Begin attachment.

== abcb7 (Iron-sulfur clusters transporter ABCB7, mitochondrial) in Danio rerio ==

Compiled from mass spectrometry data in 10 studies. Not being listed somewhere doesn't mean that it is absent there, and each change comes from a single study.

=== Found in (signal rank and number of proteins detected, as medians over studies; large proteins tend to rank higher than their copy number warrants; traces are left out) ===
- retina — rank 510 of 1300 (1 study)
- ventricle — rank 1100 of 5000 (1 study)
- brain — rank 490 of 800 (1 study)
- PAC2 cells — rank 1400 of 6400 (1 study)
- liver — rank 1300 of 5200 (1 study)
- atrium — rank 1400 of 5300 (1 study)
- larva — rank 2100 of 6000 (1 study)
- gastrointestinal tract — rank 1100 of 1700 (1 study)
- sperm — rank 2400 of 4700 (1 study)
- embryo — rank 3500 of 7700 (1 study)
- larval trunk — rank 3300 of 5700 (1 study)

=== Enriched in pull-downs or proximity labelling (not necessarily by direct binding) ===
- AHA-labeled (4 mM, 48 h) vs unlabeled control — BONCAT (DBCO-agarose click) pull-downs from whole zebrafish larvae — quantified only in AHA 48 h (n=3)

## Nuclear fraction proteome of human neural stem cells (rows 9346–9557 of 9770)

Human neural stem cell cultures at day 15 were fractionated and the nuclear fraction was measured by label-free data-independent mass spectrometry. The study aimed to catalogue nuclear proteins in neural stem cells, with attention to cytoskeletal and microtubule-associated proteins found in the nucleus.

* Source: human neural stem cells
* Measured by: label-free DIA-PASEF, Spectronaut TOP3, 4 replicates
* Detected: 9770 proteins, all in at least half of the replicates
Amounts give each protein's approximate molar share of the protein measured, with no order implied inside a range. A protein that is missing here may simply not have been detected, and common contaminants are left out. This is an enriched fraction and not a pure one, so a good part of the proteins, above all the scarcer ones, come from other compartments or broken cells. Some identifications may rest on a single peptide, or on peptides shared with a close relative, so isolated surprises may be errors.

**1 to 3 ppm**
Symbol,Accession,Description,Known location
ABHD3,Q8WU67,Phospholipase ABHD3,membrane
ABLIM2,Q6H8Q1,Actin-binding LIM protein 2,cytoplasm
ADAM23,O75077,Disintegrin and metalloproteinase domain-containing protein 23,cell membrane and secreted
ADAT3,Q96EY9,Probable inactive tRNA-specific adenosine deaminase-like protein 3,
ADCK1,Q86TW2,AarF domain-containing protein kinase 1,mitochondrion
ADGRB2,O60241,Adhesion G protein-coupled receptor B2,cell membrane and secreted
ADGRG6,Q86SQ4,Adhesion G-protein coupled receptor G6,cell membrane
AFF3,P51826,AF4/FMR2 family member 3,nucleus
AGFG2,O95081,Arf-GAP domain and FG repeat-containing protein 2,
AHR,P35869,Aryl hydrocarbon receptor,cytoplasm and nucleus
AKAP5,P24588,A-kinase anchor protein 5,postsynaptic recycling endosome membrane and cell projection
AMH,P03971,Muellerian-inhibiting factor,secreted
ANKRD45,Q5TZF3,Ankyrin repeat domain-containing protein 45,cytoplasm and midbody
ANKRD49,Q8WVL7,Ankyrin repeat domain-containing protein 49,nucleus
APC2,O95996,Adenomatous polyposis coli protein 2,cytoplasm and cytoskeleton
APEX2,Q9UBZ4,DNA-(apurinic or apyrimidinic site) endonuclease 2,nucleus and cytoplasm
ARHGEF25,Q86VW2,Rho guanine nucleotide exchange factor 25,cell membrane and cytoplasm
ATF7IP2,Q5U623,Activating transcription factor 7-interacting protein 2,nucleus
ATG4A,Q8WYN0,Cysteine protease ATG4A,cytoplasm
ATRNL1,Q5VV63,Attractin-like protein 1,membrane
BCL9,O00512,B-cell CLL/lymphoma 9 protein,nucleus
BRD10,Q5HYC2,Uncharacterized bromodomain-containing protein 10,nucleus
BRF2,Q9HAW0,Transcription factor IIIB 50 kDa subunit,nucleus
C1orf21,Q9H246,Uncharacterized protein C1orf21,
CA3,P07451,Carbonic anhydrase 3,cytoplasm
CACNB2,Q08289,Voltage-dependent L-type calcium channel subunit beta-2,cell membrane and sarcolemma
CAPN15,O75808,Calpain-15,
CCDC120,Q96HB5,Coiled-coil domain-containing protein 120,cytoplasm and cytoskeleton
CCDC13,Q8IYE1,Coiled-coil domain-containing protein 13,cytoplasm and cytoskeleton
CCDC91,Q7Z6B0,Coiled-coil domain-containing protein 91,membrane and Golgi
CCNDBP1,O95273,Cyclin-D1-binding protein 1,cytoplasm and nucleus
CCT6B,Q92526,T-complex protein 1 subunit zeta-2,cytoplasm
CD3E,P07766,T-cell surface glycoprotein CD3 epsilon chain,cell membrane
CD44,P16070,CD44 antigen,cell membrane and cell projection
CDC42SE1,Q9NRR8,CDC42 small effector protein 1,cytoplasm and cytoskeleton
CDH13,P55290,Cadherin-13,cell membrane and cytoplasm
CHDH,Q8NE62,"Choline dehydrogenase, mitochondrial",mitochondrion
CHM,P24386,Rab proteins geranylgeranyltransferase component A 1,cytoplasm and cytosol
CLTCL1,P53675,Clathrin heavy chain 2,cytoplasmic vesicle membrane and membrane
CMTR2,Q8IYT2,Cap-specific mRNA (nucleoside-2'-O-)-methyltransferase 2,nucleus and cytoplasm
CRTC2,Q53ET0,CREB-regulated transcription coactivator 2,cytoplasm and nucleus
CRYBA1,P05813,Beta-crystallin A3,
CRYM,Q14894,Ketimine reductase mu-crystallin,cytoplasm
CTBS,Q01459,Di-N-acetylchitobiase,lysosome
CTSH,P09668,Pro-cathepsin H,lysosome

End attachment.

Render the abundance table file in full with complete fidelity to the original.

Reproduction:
== abcb7 (Iron-sulfur clusters transporter ABCB7, mitochondrial) in Danio rerio ==

Compiled from mass spectrometry data in 10 studies. Not being listed somewhere doesn't mean that it is absent there, and each change comes from a single study.

=== Found in (signal rank and number of proteins detected, as medians over studies; large proteins tend to rank higher than their copy number warrants; traces are left out) ===
- retina — rank 510 of 1300 (1 study)
- ventricle — rank 1100 of 5000 (1 study)
- brain — rank 490 of 800 (1 study)
- PAC2 cells — rank 1400 of 6400 (1 study)
- liver — rank 1300 of 5200 (1 study)
- atrium — rank 1400 of 5300 (1 study)
- larva — rank 2100 of 6000 (1 study)
- gastrointestinal tract — rank 1100 of 1700 (1 study)
- sperm — rank 2400 of 4700 (1 study)
- embryo — rank 3500 of 7700 (1 study)
- larval trunk — rank 3300 of 5700 (1 study)

=== Enriched in pull-downs or proximity labelling (not necessarily by direct binding) ===
- AHA-labeled (4 mM, 48 h) vs unlabeled control — BONCAT (DBCO-agarose click) pull-downs from whole zebrafish larvae — quantified only in AHA 48 h (n=3)

## Nuclear fraction proteome of human neural stem cells (rows 9346–9557 of 9770)

Human neural stem cell cultures at day 15 were fractionated and the nuclear fraction was measured by label-free data-independent mass spectrometry. The study aimed to catalogue nuclear proteins in neural stem cells, with attention to cytoskeletal and microtubule-associated proteins found in the nucleus.

* Source: human neural stem cells
* Measured by: label-free DIA-PASEF, Spectronaut TOP3, 4 replicates
* Detected: 9770 proteins, all in at least half of the replicates
Amounts give each protein's approximate molar share of the protein measured, with no order implied inside a range. A protein that is missing here may simply not have been detected, and common contaminants are left out. This is an enriched fraction and not a pure one, so a good part of the proteins, above all the scarcer ones, come from other compartments or broken cells. Some identifications may rest on a single peptide, or on peptides shared with a close relative, so isolated surprises may be errors.

**1 to 3 ppm**
Symbol,Accession,Description,Known location
ABHD3,Q8WU67,Phospholipase ABHD3,membrane
ABLIM2,Q6H8Q1,Actin-binding LIM protein 2,cytoplasm
ADAM23,O75077,Disintegrin and metalloproteinase domain-containing protein 23,cell membrane and secreted
ADAT3,Q96EY9,Probable inactive tRNA-specific adenosine deaminase-like protein 3,
ADCK1,Q86TW2,AarF domain-containing protein kinase 1,mitochondrion
ADGRB2,O60241,Adhesion G protein-coupled receptor B2,cell membrane and secreted
ADGRG6,Q86SQ4,Adhesion G-protein coupled receptor G6,cell membrane
AFF3,P51826,AF4/FMR2 family member 3,nucleus
AGFG2,O95081,Arf-GAP domain and FG repeat-containing protein 2,
AHR,P35869,Aryl hydrocarbon receptor,cytoplasm and nucleus
AKAP5,P24588,A-kinase anchor protein 5,postsynaptic recycling endosome membrane and cell projection
AMH,P03971,Muellerian-inhibiting factor,secreted
ANKRD45,Q5TZF3,Ankyrin repeat domain-containing protein 45,cytoplasm and midbody
ANKRD49,Q8WVL7,Ankyrin repeat domain-containing protein 49,nucleus
APC2,O95996,Adenomatous polyposis coli protein 2,cytoplasm and cytoskeleton
APEX2,Q9UBZ4,DNA-(apurinic or apyrimidinic site) endonuclease 2,nucleus and cytoplasm
ARHGEF25,Q86VW2,Rho guanine nucleotide exchange factor 25,cell membrane and cytoplasm
ATF7IP2,Q5U623,Activating transcription factor 7-interacting protein 2,nucleus
ATG4A,Q8WYN0,Cysteine protease ATG4A,cytoplasm
ATRNL1,Q5VV63,Attractin-like protein 1,membrane
BCL9,O00512,B-cell CLL/lymphoma 9 protein,nucleus
BRD10,Q5HYC2,Uncharacterized bromodomain-containing protein 10,nucleus
BRF2,Q9HAW0,Transcription factor IIIB 50 kDa subunit,nucleus
C1orf21,Q9H246,Uncharacterized protein C1orf21,
CA3,P07451,Carbonic anhydrase 3,cytoplasm
CACNB2,Q08289,Voltage-dependent L-type calcium channel subunit beta-2,cell membrane and sarcolemma
CAPN15,O75808,Calpain-15,
CCDC120,Q96HB5,Coiled-coil domain-containing protein 120,cytoplasm and cytoskeleton
CCDC13,Q8IYE1,Coiled-coil domain-containing protein 13,cytoplasm and cytoskeleton
CCDC91,Q7Z6B0,Coiled-coil domain-containing protein 91,membrane and Golgi
CCNDBP1,O95273,Cyclin-D1-binding protein 1,cytoplasm and nucleus
CCT6B,Q92526,T-complex protein 1 subunit zeta-2,cytoplasm
CD3E,P07766,T-cell surface glycoprotein CD3 epsilon chain,cell membrane
CD44,P16070,CD44 antigen,cell membrane and cell projection
CDC42SE1,Q9NRR8,CDC42 small effector protein 1,cytoplasm and cytoskeleton
CDH13,P55290,Cadherin-13,cell membrane and cytoplasm
CHDH,Q8NE62,"Choline dehydrogenase, mitochondrial",mitochondrion
CHM,P24386,Rab proteins geranylgeranyltransferase component A 1,cytoplasm and cytosol
CLTCL1,P53675,Clathrin heavy chain 2,cytoplasmic vesicle membrane and membrane
CMTR2,Q8IYT2,Cap-specific mRNA (nucleoside-2'-O-)-methyltransferase 2,nucleus and cytoplasm
CRTC2,Q53ET0,CREB-regulated transcription coactivator 2,cytoplasm and nucleus
CRYBA1,P05813,Beta-crystallin A3,
CRYM,Q14894,Ketimine reductase mu-crystallin,cytoplasm
CTBS,Q01459,Di-N-acetylchitobiase,lysosome
CTSH,P09668,Pro-cathepsin H,lysosome